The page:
28 November 2012, Doha, Qatar - An increasing population, economic vulnerability, exploitation of natural resources, energy consumption and climate variability and change are the main drivers of negative change in the Pacific environment. These are outlined in the Pacific Environment and Climate Change Outlook, launched at the UN climate talks in Doha, Qatar this week.
The experiences of over 500 communities from 22 pacific island countries and territories are included in this report. It examines national and regional progress and experience in implementing sustainable development and addressing environmental challenges over the past 20 years.
Climate change not only has direct impacts on people and the environment, but is exacerbating pressures on the Pacific Island ecosystems and natural resources caused by unsustainable consumption and production.
The livelihoods of 10 million people are becoming increasingly vulnerable with the low-lying islands in particular facing projected losses of up to 18 per cent of GDP due to climate change.
“The findings of the report emphasise more than ever the need to “raise the bar” through collective actions that address the regions environmental and development needs at all levels,” presented Dr Netatua Pelesikoti at the Pacific side event which launched the report.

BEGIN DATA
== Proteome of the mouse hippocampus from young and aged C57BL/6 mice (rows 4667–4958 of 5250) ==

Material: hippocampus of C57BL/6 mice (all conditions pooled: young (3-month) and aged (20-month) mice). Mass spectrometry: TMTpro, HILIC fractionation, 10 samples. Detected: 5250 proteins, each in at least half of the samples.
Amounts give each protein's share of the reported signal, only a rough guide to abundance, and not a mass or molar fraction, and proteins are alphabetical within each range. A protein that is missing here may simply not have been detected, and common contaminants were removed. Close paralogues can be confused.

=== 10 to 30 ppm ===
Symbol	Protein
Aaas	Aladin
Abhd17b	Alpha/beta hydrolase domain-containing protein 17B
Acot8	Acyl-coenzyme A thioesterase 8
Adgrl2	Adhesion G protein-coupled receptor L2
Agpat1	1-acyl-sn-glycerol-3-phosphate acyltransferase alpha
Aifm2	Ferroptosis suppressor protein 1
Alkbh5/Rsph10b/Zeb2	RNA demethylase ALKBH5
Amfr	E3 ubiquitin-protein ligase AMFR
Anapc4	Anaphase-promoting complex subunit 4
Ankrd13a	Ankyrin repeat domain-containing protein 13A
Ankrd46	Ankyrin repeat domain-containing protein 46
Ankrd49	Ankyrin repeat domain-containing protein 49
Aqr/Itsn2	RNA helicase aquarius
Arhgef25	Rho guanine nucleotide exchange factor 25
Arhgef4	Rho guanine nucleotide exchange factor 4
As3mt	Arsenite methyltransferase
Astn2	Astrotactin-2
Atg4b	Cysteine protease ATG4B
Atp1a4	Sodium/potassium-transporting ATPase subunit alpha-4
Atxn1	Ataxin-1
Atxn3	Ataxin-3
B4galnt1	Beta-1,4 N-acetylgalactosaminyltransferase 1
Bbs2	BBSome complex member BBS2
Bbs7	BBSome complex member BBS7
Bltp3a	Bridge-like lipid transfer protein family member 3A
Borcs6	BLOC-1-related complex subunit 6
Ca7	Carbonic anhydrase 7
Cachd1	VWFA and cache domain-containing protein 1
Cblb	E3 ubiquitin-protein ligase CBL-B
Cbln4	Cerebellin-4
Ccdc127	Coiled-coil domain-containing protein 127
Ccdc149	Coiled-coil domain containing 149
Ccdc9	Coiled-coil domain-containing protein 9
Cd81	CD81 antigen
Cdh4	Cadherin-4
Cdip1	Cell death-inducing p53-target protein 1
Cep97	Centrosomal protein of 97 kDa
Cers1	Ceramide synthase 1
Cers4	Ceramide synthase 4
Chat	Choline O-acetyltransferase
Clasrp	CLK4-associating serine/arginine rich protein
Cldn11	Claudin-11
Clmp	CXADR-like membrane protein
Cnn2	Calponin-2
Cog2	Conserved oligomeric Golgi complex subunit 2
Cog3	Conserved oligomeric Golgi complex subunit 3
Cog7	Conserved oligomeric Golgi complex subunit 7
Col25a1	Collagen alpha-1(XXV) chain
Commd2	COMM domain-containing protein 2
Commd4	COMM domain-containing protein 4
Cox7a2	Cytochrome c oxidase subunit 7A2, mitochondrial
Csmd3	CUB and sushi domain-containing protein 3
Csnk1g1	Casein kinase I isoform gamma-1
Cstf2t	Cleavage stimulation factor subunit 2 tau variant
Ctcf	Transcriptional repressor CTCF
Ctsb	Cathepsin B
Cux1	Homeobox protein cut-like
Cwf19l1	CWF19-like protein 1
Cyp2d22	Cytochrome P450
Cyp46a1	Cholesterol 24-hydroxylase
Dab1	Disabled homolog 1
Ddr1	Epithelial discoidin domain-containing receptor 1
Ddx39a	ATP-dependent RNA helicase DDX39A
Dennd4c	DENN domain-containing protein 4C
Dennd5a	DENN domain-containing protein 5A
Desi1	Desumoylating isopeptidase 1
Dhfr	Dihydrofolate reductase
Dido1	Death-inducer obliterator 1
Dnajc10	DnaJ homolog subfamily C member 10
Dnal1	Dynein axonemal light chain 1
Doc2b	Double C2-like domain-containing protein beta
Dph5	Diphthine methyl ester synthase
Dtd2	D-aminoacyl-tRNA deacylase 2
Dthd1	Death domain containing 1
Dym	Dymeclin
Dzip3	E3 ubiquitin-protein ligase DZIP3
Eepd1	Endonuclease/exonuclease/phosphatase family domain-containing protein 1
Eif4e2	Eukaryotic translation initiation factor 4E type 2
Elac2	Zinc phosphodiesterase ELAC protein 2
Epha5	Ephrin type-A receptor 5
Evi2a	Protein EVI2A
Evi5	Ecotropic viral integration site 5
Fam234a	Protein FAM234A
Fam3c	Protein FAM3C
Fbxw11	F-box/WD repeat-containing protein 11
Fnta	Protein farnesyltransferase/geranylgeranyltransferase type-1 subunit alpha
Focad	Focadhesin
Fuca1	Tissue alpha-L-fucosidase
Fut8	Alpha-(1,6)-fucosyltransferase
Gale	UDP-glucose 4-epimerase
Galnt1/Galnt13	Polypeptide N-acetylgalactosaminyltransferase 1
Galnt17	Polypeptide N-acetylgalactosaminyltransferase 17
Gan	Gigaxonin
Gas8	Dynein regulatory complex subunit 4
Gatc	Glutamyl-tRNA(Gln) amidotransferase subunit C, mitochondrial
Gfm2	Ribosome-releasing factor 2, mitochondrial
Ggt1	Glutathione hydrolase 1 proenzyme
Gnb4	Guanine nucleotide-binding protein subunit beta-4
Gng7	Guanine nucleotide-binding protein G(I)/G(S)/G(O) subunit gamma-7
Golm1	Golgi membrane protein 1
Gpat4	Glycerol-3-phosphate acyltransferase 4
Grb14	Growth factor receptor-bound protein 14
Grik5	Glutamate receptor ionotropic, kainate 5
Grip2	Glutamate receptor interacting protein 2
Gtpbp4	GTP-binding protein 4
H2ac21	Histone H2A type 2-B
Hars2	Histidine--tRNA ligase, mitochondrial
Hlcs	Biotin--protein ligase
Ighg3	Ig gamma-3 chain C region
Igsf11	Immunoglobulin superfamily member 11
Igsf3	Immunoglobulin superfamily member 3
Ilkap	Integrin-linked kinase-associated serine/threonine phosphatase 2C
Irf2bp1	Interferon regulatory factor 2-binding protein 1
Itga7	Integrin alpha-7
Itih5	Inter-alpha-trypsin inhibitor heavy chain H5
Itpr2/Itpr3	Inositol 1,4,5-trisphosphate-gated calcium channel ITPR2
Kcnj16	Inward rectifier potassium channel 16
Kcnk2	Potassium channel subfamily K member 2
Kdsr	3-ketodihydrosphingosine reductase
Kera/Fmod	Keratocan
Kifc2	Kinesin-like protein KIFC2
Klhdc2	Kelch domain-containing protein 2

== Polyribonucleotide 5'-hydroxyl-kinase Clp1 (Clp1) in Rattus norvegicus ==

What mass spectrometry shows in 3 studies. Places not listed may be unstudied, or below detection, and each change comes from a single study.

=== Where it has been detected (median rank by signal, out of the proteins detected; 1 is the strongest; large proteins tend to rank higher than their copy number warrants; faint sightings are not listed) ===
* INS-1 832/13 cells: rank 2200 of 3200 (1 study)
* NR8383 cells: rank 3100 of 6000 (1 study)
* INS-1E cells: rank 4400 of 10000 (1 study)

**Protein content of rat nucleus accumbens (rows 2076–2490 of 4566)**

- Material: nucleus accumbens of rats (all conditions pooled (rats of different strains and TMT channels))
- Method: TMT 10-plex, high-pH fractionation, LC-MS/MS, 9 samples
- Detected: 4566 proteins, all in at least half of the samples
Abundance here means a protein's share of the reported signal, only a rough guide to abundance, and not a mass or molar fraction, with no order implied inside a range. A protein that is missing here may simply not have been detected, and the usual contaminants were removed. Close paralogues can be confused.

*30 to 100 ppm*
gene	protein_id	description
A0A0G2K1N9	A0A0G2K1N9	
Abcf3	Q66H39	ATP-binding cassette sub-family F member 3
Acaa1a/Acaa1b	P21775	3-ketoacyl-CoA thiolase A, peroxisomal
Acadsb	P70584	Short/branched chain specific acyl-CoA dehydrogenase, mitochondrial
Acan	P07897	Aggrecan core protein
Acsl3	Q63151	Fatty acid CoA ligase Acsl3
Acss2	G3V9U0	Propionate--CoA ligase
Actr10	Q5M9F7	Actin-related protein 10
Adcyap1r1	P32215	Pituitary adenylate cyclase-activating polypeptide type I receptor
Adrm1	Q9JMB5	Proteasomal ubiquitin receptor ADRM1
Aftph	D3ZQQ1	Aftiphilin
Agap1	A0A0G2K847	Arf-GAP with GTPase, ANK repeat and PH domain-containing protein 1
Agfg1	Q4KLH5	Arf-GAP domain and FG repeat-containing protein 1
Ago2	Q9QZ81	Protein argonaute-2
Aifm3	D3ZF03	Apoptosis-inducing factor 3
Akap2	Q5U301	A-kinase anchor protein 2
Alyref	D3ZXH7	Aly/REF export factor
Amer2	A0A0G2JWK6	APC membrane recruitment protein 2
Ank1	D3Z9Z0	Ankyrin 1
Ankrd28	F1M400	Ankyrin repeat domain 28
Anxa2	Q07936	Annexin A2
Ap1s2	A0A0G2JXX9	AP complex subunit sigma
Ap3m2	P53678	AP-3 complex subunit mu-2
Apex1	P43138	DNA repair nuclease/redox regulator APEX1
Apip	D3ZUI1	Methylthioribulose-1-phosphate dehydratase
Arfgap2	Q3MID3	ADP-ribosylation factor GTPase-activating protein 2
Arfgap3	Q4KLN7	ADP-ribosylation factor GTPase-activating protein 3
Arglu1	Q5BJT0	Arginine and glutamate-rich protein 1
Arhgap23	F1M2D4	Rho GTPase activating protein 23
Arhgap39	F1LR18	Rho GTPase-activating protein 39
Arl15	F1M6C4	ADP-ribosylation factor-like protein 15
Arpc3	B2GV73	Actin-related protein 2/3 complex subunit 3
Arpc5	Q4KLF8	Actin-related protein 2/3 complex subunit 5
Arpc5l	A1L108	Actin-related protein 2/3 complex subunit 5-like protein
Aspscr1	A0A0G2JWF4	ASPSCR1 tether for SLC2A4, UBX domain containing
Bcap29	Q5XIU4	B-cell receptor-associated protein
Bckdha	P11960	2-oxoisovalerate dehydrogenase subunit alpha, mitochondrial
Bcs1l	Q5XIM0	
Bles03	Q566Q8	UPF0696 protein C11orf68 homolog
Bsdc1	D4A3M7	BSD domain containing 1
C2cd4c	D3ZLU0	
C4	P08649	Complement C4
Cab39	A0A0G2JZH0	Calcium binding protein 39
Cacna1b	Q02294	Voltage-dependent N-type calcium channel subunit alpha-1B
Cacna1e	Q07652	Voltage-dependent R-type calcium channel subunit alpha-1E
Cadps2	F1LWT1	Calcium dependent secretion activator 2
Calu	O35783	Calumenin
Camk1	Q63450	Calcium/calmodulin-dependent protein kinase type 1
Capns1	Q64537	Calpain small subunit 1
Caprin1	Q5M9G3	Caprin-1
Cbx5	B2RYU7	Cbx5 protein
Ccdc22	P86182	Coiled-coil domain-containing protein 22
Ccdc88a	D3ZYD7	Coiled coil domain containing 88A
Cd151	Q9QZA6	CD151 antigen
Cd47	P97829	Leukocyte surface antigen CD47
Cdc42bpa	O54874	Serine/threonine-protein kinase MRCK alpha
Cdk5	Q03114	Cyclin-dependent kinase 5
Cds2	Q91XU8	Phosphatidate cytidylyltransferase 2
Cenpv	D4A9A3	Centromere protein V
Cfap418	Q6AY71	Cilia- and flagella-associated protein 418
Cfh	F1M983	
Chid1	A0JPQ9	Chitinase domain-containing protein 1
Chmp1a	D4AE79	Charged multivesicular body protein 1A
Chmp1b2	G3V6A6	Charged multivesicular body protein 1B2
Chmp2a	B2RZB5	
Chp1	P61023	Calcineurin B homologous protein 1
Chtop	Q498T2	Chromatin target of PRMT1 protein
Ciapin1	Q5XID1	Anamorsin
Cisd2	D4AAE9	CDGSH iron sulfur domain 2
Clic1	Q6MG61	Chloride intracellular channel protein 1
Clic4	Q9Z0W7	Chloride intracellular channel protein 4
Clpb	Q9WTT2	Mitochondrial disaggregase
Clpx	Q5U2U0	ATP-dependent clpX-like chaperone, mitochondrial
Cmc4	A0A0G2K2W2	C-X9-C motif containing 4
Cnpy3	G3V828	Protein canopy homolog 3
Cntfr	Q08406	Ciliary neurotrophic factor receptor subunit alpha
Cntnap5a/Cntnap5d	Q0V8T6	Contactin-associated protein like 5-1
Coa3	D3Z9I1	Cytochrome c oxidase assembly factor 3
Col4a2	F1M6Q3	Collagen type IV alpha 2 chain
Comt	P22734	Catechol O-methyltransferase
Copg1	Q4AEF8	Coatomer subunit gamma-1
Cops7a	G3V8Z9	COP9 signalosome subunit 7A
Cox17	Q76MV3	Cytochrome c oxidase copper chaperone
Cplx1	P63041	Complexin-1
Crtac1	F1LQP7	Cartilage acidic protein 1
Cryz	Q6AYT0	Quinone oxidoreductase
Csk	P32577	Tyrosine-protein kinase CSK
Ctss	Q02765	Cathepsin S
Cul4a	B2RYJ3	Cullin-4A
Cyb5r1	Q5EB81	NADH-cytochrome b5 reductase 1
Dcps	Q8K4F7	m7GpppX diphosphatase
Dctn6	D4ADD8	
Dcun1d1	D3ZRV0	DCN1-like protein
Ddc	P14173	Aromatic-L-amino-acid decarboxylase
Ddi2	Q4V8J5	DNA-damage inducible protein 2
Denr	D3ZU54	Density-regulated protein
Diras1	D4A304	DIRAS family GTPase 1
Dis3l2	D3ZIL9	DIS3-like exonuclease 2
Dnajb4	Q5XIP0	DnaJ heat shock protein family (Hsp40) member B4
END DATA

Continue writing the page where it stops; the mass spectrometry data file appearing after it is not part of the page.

“It underlines the critical role of strong national and community level institutions and the importance of effective individual and collective involvement in all aspects of environmental action.”
The Pacific Environment and Climate Change Outlook was developed by the Secretariat of the Pacific Regional Environment Programme (SPREP) in collaboration with the United Nations Environment Programme and other partners. Closer collaboration between SPREP and UNEP is the basis of a Memorandum of Understanding signed in October.
“This report provides concrete evidence of how the livelihoods, food and freshwater resources of Pacific Islanders are under threat, and underlines that the Pacific is at the front-line in the battle to cope and adapt to climate change,” said Dr Volodymyr Demkine of UNEP at the launch of the Report.
The report also highlights a number of successful legal, policy and planning initiatives that have had a significant positive impact on the environment.
These include the development of community conservation areas, in particular networks of locally managed marine areas; the establishment of national waste reduction and recycling measures; the conservation of energy and water resources; the development of renewable energy sources; the promotion of tree planting and reforestation programs; and the mainstreaming of environmental considerations into development plans.
“UNEP applauds SPREP, the Pacific Island Countries and Territories and regional partners for their collaboration and endorsement of this assessment, and for already beginning to act on the findings. We look forward to our strengthened collaboration that will benefit the global as well as regional environment and improve the well-being of Pacific Islanders,” presented Dr Demkine.
The report is to be made available on the SPREP website: www.sprep.org